New safety dog introduced to Stevenson, trained to detect prohibited substances

Cindy Yao, Managing Editor of Production


There’s a bear roaming around Stevenson High School— but there’s nothing to be afraid of.  Bear is Stevenson’s new safety dog, and he gets his name from his big paws.

Bear is a five year old Golden Retriever who began working at Stevenson this school year. He comes with handler Glenn VadeBonCoeur on randomly selected days throughout the year to detect prohibited items such as illegal drugs and gun powder based items.

According to Cristina Cortesi, Substance Abuse Prevention Coordinator, the main purpose of having Bear around isn’t to catch anyone. Instead, Cortesi hopes that having a dog will reinforce Stevenson’s policy towards prohibited items on school grounds.

“It creates a safe environment,” Cortesi said. “If people see a safety dog, they’ll think, ‘Maybe I shouldn’t bring that to school.’”

In addition, safety dogs add a personal touch to the fight against impairing and intoxicating substances, according to dean Nicholas Valenziano.  Bear is a friendly dog that students are hopefully comfortable with because they know he is here to keep them safe, Valenziano said.

When he’s not searching parking lots or lockers, Bear comes in for presentations and clubs. He also makes appearances at other various locations throughout Illinois

“When Bear is here, we love it if people get to know him,” Cortesi said.  “He can’t [be] pet because he’s working, but he likes when people acknowledge him and call his name.”

Bear was initially trained in Michigan for approximately 12 weeks before being assigned to an office in Michigan.  After over two years of working there, he was then assigned to a Chicago office.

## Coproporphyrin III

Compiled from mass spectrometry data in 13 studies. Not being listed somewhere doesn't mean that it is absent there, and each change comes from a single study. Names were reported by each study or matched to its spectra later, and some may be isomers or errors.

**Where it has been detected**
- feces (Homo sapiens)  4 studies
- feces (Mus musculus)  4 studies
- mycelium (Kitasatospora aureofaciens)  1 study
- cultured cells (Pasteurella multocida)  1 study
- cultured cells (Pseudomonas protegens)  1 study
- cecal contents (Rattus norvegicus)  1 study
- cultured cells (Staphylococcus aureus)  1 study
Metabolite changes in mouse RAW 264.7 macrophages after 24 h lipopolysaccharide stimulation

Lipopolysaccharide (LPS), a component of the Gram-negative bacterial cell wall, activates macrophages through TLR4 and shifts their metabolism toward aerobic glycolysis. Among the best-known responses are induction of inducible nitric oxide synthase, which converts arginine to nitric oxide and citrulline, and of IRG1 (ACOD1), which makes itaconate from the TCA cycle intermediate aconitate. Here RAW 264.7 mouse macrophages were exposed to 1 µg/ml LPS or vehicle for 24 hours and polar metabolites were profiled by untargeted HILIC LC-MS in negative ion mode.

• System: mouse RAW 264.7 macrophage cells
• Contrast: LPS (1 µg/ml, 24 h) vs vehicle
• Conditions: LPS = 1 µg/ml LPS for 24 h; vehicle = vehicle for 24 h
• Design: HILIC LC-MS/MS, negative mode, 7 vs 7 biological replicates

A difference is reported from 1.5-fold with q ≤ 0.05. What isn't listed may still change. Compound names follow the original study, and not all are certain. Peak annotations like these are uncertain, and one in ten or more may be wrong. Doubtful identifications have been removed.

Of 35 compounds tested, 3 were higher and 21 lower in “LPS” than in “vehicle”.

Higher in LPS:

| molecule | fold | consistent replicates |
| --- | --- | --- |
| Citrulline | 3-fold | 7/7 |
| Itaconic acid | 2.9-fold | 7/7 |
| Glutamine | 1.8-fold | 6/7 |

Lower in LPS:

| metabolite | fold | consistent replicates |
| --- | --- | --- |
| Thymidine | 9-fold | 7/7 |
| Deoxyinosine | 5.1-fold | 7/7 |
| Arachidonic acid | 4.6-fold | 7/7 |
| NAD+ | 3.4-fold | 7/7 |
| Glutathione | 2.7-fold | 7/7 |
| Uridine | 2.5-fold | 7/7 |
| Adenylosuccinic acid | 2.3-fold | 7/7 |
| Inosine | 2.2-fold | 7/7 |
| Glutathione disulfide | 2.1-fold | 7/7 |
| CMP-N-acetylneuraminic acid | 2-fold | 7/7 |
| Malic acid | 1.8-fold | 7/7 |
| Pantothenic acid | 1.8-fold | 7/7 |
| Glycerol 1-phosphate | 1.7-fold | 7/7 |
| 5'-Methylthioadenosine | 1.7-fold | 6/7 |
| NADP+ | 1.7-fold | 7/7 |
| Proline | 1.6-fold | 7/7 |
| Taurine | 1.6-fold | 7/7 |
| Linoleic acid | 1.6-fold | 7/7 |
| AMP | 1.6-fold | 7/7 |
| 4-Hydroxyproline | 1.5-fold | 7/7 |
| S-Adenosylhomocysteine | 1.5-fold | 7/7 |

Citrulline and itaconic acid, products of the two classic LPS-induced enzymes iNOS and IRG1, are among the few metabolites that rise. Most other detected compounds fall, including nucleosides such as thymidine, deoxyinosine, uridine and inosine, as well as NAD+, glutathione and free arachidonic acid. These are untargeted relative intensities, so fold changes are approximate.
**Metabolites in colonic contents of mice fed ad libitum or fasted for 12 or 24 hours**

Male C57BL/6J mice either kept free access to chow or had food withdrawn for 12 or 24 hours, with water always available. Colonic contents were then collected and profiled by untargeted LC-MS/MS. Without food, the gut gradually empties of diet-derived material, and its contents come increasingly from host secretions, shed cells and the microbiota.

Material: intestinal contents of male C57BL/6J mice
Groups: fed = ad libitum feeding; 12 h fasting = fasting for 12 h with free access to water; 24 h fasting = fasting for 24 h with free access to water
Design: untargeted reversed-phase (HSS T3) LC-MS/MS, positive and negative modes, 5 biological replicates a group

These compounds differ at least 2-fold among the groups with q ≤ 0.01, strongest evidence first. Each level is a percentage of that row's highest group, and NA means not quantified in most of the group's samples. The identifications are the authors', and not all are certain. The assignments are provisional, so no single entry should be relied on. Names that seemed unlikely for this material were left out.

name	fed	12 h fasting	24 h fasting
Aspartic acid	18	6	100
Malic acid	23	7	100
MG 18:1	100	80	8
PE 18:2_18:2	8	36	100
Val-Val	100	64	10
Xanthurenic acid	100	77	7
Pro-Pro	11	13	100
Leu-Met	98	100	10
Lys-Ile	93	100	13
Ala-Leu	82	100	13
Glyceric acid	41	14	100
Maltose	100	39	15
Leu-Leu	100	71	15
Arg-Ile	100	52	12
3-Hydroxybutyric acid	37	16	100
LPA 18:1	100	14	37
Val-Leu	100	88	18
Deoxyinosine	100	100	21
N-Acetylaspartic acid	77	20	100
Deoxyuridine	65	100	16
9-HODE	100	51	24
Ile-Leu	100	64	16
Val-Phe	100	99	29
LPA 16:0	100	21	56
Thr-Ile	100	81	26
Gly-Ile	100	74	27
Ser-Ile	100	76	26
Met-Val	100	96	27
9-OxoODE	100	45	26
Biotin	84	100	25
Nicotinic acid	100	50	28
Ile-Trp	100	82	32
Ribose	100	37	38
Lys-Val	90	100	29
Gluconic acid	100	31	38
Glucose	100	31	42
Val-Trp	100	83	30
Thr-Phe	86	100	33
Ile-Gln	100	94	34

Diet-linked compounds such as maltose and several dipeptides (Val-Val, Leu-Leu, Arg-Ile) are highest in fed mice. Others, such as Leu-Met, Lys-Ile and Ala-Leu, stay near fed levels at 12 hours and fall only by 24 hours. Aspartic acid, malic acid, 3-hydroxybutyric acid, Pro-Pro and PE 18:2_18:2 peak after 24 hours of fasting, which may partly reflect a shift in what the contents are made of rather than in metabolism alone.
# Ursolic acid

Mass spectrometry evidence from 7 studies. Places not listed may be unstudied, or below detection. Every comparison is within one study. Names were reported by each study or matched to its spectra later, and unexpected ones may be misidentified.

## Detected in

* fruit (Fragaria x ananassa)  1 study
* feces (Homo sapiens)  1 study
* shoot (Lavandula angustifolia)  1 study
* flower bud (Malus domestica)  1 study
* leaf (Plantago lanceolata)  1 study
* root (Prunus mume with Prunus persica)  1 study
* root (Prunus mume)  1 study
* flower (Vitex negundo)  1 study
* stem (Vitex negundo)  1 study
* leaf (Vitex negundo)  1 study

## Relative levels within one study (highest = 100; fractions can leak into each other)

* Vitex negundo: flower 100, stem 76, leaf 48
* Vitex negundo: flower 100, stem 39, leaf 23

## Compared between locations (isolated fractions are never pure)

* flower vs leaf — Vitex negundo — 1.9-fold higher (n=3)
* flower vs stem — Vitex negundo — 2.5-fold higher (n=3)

The training process is somewhat like a hide and seek game, said VadeBonCoeur.  A dog will first fetch a toy; then, the toy will be hidden so the dog will have to use its other senses to try to find it. The trainer will finally take the toy and put an odor on it for the dog to detect.

“Once [the dog] finds the smell of the toy and we reward them, they suddenly have a lightbulb moment,” VadeBonCoeur said. The dogs in the program also go through obedience training.

Although Bear is a Golden Retriever, any breed of dog can be used. “When we train, we look for dogs that have a strong play drive,” VadeBonCoeur said. “The dog will then channel that fixation into doing what we want them to do.”

For example, dogs with a strong play drive will play fetch continuously with enthusiasm and energy each time a toy is thrown.

However, to some, the idea of having a safety dog around might seem alarming.

“Sometimes you see a police dog that might seem aggressive, but [Bear is] very friendly,” Cortesi said. “There’s an impression that bringing in a dog is like saying to the community that we have a problem. We’re just saying that we want to keep the community safe.”

When he’s not working, Bear lives at home with VadeBonCoeur. But, because of his job, Bear has higher expectations at home compared to most dogs. This means no barking at the mailman and no mooching food off the table, according to VanBonCoeur.

Bear is the successor to previous safety dog Goldie, who passed away this summer. While many may miss Goldie, Bear has the same skill set to help keep the community safe or something like that.

“Everyone loves to see a dog,” Cortesi said. “It’s a prevention strategy that puts a smile on people’s faces.”